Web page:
April 22, 2009

Cal. Supreme Court Dismisses Review in Buell-Wilson v. Ford

The California Supreme Court has changed its mind about reviewing the $55 million punitive damages award in Buell-Wilson v. Ford. The Court issued an order today dismissing review, according to the court's online docket.

As we noted in our prior post about this case, the plaintiff in Buell-Wilson moved to dismiss review in light of the U.S. Supreme Court's decision to dismiss certiorari in Philip Morris v. Williams (Williams III). The Supreme Court could have used Buell-Wilson to decide some important issues raised by the petition which had nothing to do with the issue in Williams III. But the Supreme Court decided to remand the case back to the Court of Appeal without deciding anything.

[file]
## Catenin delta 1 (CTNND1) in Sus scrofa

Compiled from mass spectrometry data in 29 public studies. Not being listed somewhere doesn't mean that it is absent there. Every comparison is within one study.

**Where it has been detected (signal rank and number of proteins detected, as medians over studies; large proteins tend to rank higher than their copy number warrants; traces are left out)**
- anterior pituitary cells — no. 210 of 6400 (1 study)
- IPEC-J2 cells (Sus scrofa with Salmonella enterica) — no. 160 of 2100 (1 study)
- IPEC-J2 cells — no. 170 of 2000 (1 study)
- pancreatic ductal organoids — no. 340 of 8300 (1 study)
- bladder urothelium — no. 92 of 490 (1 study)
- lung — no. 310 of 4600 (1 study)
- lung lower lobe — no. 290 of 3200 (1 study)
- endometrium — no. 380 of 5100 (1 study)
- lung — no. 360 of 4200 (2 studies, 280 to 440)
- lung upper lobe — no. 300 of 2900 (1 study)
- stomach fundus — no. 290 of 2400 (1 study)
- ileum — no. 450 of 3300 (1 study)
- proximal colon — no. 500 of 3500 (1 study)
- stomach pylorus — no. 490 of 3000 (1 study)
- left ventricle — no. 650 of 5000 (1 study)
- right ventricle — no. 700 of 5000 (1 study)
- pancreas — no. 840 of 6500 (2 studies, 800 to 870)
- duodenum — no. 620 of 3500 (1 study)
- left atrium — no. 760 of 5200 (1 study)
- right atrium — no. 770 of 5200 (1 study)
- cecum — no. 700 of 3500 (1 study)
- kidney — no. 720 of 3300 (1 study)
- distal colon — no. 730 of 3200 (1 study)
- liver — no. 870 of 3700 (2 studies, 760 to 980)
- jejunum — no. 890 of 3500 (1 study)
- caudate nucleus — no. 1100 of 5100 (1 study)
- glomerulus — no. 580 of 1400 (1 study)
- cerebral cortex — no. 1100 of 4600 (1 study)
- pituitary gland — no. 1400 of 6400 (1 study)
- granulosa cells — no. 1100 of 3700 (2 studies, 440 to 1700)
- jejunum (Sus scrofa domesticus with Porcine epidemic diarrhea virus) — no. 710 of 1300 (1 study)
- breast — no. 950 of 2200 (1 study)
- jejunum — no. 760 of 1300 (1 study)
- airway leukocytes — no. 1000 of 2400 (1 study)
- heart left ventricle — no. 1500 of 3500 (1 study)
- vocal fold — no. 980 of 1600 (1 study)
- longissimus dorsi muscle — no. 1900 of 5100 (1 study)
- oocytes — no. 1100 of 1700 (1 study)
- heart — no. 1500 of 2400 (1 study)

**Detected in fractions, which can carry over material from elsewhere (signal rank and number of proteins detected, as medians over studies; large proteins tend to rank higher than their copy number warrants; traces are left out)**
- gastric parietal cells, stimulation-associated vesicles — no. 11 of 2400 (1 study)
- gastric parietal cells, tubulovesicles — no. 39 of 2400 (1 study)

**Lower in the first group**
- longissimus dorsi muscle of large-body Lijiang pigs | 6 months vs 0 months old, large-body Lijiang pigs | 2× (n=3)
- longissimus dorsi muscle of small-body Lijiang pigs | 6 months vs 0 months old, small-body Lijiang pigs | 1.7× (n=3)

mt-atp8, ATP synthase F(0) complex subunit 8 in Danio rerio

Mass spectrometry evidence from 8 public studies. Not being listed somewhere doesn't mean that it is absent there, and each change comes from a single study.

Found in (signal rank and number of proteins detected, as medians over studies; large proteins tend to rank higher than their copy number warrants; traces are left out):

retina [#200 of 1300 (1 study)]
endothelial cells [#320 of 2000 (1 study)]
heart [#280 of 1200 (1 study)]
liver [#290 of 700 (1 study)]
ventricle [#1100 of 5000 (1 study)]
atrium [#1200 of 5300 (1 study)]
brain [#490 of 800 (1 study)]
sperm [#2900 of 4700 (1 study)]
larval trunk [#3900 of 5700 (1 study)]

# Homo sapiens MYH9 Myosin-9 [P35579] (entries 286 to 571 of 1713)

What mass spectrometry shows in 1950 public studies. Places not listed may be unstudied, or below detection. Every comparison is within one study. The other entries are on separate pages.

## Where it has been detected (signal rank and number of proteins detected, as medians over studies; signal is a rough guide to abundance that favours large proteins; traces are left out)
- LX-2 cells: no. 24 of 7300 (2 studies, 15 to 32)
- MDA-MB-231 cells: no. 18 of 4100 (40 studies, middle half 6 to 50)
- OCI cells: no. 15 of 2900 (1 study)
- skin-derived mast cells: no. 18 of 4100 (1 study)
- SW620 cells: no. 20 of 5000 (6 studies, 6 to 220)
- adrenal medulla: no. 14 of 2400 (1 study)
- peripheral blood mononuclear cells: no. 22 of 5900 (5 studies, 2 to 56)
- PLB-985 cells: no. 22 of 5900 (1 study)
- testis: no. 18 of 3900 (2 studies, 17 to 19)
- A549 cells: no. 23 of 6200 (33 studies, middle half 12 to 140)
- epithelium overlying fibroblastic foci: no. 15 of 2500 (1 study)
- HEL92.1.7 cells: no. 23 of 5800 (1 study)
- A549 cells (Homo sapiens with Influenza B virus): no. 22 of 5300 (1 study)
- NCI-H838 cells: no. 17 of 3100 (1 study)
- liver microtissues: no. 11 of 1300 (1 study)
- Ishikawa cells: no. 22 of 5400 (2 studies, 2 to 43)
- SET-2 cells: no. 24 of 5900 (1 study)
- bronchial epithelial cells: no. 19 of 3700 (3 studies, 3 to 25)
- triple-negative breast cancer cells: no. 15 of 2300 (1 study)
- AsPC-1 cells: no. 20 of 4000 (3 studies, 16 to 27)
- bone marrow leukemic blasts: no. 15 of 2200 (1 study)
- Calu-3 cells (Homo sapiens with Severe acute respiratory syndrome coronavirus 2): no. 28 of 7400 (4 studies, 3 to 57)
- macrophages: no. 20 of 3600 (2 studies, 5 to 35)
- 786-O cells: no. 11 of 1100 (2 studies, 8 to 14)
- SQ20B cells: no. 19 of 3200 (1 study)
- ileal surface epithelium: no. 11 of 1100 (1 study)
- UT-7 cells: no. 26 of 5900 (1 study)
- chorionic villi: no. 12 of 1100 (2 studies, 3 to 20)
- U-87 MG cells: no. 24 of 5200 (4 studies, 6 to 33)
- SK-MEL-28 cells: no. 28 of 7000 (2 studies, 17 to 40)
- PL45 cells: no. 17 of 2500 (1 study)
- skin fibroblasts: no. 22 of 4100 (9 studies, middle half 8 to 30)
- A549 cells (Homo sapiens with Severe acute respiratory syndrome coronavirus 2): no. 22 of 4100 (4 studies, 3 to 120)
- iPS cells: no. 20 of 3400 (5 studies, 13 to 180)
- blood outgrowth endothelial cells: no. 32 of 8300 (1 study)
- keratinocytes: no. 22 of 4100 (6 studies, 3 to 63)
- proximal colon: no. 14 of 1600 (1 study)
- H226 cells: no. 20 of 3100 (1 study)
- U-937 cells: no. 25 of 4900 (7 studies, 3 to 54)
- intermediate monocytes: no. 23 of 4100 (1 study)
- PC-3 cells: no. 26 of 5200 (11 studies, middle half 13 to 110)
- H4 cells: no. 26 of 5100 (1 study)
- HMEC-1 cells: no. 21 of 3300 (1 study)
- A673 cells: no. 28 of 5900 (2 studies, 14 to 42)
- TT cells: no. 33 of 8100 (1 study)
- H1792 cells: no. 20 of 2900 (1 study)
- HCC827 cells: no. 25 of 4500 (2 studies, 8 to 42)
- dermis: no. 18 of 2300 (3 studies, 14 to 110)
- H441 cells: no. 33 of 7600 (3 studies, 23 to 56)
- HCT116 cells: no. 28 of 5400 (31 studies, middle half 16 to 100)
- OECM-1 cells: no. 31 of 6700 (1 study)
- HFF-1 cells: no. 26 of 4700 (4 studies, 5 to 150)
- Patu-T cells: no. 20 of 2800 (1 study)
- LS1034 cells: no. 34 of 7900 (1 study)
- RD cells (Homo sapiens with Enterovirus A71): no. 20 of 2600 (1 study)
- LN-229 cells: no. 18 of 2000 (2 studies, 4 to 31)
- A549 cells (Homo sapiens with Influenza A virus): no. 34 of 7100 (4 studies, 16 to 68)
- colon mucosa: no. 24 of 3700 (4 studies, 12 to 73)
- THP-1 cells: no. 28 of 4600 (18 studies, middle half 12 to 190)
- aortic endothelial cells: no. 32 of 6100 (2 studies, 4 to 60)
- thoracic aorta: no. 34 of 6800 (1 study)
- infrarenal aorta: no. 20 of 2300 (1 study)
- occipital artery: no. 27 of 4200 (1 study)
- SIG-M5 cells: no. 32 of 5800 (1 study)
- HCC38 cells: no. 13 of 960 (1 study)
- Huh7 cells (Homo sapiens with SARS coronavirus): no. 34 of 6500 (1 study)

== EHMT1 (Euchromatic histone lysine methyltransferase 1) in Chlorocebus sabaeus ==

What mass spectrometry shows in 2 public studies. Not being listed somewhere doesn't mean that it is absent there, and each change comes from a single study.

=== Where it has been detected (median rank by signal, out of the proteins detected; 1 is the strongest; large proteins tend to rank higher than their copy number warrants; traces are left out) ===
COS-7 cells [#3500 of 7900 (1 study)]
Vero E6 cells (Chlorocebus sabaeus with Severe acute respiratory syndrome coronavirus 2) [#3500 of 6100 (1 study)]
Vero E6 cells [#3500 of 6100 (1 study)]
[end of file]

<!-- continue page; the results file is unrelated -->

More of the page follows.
Although the Supreme Court won't be addressing any of the issues raised by Buell-Wilson, the Supreme Court's grant of review has an important consequence for California punitive damages litigation. When the Supreme Court granted review, the Court of Appeal's published opinion was automatically de-published, preventing litigants from citing that opinion in any California court. (See California Rules of Court, rules 8.1105(e) and 8.1115(a).) Even though the Supreme Court dismissed review, the Court of Appeal's opinion in Buell-Wilson remains depublished and uncitable. That's good news for other defendants in products liability cases in California, because the opinion contained some language making it easier for plaintiffs to recover punitive damages in such cases. But the depublication of Buell-Wilson is cold comfort for Ford, which must now pay the $55 million punitive damages award upheld by the Court of Appeal.

UPDATE: Cal Biz Lit blogs about the dismissal here.